Dallas' 50 Most Interesting Restaurants, No. 38: Carbone's
Leading up to our annual Best of Dallas® issue, we're counting down the 50 most interesting restaurants in Dallas. These spots bring something unique or compelling to the city's dining scene, feeding both your appetite and soul. Find more interesting places on our all-new Best Of app for iTunes or Android.
Would you beliebe that just two years ago the best Italian American restaurant in Dallas was likely Maggiano's Little Italy? It's true. Red sauce joints in this city may have once put together respectable menus, but their offerings have since withered. Thankfully, Julian Barsotti has not only revived this classic American peasant food, he's taken the genre to places it's never been.
Just try and find handmade pasta at your local pizza and pasta joint. It doesn't exist. Handmade pasta is usually reserved for dishes that involve lobster meat and truffles -- that's how Barsotti got his start at his first restaurant, Nonna.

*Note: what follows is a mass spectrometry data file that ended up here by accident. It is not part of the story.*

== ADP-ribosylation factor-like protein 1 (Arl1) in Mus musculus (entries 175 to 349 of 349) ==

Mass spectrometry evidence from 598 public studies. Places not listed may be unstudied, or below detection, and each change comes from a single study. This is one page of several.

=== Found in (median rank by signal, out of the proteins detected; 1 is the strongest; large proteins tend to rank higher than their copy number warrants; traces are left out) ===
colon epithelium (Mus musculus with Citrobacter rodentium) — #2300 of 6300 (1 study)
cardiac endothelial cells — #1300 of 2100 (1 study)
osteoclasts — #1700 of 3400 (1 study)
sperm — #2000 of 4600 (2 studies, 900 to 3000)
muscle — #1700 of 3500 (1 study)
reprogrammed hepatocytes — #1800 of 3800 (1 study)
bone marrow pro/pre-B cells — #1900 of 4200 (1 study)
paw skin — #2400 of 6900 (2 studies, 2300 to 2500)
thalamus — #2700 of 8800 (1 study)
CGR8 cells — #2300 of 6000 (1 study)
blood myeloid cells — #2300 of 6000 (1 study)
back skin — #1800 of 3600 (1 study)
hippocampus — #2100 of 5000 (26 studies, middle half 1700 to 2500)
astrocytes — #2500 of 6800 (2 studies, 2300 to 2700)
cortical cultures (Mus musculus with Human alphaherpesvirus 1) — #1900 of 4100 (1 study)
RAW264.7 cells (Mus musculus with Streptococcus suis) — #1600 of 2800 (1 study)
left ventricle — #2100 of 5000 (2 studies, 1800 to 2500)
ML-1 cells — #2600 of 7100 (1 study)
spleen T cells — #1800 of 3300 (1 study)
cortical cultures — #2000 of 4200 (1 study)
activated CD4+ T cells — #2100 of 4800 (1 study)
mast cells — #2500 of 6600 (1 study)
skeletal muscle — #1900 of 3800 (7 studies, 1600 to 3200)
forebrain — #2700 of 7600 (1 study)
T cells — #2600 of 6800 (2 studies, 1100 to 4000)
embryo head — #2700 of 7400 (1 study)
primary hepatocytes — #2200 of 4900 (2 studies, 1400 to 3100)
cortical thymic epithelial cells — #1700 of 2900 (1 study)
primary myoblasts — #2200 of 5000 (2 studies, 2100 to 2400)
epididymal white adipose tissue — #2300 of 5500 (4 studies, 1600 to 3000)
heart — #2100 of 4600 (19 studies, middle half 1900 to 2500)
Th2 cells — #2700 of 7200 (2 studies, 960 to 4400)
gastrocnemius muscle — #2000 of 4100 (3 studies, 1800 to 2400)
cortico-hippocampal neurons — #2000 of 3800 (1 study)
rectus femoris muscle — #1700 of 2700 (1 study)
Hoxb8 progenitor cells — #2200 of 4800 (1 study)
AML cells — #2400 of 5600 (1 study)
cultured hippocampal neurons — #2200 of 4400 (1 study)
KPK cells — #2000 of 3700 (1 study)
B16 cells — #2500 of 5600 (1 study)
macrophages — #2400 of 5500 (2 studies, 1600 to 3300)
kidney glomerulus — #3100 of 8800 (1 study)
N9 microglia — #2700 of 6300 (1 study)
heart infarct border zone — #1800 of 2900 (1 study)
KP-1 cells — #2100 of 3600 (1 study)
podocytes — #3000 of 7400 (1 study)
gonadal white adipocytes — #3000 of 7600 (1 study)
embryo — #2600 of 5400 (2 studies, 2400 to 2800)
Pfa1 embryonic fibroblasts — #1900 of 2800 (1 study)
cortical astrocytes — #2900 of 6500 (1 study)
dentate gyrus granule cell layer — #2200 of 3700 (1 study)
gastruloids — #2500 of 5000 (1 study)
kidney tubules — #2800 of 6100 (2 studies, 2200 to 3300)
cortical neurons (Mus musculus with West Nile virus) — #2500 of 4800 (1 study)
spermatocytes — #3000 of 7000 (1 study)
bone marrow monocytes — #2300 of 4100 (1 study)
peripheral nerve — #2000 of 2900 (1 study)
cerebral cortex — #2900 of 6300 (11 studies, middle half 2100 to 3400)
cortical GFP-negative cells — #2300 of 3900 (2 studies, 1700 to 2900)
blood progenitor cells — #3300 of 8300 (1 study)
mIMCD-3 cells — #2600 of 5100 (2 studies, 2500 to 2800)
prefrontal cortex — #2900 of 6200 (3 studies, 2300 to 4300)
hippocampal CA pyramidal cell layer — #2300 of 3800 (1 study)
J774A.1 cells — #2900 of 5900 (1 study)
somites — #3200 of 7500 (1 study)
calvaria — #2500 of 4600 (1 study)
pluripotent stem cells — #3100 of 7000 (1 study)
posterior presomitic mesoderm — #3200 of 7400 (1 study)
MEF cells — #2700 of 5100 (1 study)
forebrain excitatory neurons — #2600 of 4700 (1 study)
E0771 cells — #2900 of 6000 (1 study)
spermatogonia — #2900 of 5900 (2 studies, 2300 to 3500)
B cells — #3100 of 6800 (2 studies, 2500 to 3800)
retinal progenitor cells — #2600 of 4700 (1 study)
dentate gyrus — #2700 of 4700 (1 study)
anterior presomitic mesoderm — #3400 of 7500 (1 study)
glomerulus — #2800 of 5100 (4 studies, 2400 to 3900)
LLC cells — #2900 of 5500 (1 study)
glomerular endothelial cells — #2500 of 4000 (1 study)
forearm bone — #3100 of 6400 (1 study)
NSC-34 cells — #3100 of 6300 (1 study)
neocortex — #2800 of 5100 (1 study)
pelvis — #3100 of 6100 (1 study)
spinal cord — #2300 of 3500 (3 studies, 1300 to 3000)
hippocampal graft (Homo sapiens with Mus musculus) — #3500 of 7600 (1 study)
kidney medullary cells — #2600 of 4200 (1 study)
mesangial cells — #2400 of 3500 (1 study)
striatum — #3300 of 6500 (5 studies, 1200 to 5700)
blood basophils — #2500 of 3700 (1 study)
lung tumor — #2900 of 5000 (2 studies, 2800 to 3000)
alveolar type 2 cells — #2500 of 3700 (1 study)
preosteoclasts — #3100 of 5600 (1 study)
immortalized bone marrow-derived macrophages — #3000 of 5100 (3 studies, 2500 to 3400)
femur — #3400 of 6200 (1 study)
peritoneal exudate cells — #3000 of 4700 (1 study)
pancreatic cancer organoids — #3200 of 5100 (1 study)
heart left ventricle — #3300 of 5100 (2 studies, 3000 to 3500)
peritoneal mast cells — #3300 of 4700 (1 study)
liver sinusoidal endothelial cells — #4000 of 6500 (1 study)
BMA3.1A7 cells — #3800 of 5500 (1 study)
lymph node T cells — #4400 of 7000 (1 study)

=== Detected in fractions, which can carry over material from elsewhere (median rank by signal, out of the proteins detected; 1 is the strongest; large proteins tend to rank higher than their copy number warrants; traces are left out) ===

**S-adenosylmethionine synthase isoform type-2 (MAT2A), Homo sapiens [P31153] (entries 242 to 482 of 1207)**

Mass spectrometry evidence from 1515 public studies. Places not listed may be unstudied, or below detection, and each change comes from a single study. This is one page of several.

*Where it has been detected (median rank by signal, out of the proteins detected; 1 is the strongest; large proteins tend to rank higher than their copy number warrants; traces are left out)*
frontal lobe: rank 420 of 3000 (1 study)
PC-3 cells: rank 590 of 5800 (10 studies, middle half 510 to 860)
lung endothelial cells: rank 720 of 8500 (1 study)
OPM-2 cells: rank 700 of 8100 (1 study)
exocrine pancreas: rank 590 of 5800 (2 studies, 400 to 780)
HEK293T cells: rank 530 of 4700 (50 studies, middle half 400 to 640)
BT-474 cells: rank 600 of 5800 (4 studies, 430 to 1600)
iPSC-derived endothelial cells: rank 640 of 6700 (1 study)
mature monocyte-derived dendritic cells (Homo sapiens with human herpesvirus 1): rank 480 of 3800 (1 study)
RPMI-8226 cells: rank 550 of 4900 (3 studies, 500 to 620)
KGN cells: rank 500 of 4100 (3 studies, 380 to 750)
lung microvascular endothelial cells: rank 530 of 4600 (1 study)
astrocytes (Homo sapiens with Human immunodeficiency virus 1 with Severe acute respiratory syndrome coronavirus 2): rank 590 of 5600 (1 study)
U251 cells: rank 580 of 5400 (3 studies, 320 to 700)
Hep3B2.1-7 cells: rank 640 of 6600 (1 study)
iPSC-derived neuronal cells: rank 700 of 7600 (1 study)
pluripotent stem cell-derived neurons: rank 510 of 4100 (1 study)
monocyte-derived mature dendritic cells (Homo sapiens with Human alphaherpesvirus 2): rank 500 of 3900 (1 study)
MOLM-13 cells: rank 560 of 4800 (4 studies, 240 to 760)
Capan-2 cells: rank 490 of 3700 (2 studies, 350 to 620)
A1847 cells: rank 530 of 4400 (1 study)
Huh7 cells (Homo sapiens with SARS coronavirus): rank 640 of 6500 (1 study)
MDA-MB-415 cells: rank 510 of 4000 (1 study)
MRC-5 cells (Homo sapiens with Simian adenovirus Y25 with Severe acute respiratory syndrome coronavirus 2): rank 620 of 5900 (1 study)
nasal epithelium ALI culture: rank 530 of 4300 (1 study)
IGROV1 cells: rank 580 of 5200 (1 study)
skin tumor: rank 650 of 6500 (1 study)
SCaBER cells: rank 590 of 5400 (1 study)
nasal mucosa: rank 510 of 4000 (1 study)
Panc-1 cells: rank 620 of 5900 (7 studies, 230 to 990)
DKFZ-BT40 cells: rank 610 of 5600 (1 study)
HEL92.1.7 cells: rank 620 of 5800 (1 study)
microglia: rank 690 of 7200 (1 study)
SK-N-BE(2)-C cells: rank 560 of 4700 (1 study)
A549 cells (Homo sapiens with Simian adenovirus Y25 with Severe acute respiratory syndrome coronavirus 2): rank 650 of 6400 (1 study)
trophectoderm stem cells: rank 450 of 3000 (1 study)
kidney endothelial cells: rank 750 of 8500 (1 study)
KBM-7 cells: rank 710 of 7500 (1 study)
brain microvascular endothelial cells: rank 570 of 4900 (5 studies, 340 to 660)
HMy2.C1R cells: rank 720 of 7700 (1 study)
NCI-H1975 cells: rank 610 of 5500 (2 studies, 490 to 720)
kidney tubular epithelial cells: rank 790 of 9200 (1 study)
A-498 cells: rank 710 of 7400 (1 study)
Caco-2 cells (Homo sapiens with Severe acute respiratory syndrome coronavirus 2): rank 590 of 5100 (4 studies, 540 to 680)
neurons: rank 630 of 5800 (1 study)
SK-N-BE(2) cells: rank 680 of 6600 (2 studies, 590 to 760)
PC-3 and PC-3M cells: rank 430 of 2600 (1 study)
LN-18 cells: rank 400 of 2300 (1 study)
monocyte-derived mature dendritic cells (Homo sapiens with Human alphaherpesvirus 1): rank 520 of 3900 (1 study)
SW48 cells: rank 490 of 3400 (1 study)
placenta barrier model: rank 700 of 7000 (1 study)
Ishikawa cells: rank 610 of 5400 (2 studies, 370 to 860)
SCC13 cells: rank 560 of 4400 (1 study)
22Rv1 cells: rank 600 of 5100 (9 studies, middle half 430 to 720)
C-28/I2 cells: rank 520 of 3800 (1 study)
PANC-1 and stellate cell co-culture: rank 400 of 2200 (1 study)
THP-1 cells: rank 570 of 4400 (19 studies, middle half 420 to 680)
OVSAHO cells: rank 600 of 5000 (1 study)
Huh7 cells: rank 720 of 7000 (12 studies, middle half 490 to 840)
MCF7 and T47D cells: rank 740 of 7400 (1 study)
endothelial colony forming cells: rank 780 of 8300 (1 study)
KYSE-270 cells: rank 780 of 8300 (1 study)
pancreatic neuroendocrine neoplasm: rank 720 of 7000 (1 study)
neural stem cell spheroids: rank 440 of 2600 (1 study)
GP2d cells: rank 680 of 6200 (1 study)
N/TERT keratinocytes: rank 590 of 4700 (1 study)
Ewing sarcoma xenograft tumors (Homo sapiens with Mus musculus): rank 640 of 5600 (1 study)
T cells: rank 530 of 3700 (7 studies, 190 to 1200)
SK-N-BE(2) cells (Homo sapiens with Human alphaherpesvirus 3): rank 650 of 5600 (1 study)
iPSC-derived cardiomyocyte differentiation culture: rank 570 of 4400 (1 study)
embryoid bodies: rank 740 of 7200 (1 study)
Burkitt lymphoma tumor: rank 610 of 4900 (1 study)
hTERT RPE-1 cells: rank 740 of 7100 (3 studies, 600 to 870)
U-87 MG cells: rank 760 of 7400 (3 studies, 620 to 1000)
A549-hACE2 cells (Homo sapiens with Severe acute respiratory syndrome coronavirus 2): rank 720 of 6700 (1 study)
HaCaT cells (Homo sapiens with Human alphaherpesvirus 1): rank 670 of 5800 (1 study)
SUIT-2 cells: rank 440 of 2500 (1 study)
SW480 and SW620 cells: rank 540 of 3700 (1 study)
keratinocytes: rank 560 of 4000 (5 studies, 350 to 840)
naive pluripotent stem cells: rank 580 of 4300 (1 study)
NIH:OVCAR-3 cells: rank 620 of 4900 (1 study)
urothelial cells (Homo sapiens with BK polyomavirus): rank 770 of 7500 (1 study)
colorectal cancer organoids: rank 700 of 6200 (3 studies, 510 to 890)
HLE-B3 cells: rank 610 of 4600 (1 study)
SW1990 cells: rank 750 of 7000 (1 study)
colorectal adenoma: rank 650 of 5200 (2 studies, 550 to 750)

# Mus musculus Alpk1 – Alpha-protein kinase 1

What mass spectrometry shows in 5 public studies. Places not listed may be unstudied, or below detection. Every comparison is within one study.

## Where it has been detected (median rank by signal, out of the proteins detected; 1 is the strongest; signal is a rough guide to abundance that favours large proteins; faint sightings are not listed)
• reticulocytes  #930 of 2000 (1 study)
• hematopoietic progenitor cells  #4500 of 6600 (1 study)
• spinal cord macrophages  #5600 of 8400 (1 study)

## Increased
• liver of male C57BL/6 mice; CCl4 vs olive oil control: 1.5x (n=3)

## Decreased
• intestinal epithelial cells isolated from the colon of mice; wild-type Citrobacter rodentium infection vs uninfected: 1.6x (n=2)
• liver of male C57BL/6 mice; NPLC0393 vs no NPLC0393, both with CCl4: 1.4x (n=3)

At Carbone's, the same level of craftsmanship is applied to the same spaghetti and meatballs you grew up with. Your childhood memories are in danger of ruin.
So are your lunch plans for next several weeks after you've discovered Carbone's. The sandwiches are simple, but they're all assembled with care and great ingredients. The mortadella in your Italian combo is made in-house, and the chicken parm sandwich is significantly more tender and juicy than other versions in town.
Pick up some Sunday gravy after your meal, take it home, and wait for your kitchen to smell like an episode of The Soprano's. Just like that Barsotti is spreading the prophecy all over town. It's a red-sauce revolution.
No. 50: Joyce and Gigi's
No. 49: East Hampton Sandwich Co.
No. 48: 20 Feet Seafood Joint
No. 47: Taj Chaat House
No. 46: Mot Hai Ba
No. 45: La Nueva Fresh and Hot
No. 44: Pera Turkish Kitchen
No. 43: Tom's Burgers and Grill
No. 42: Mughlai
No. 41: Russian Banya
No. 40: Off-Site Kitchen
No. 39: Bachman Lake Taqueria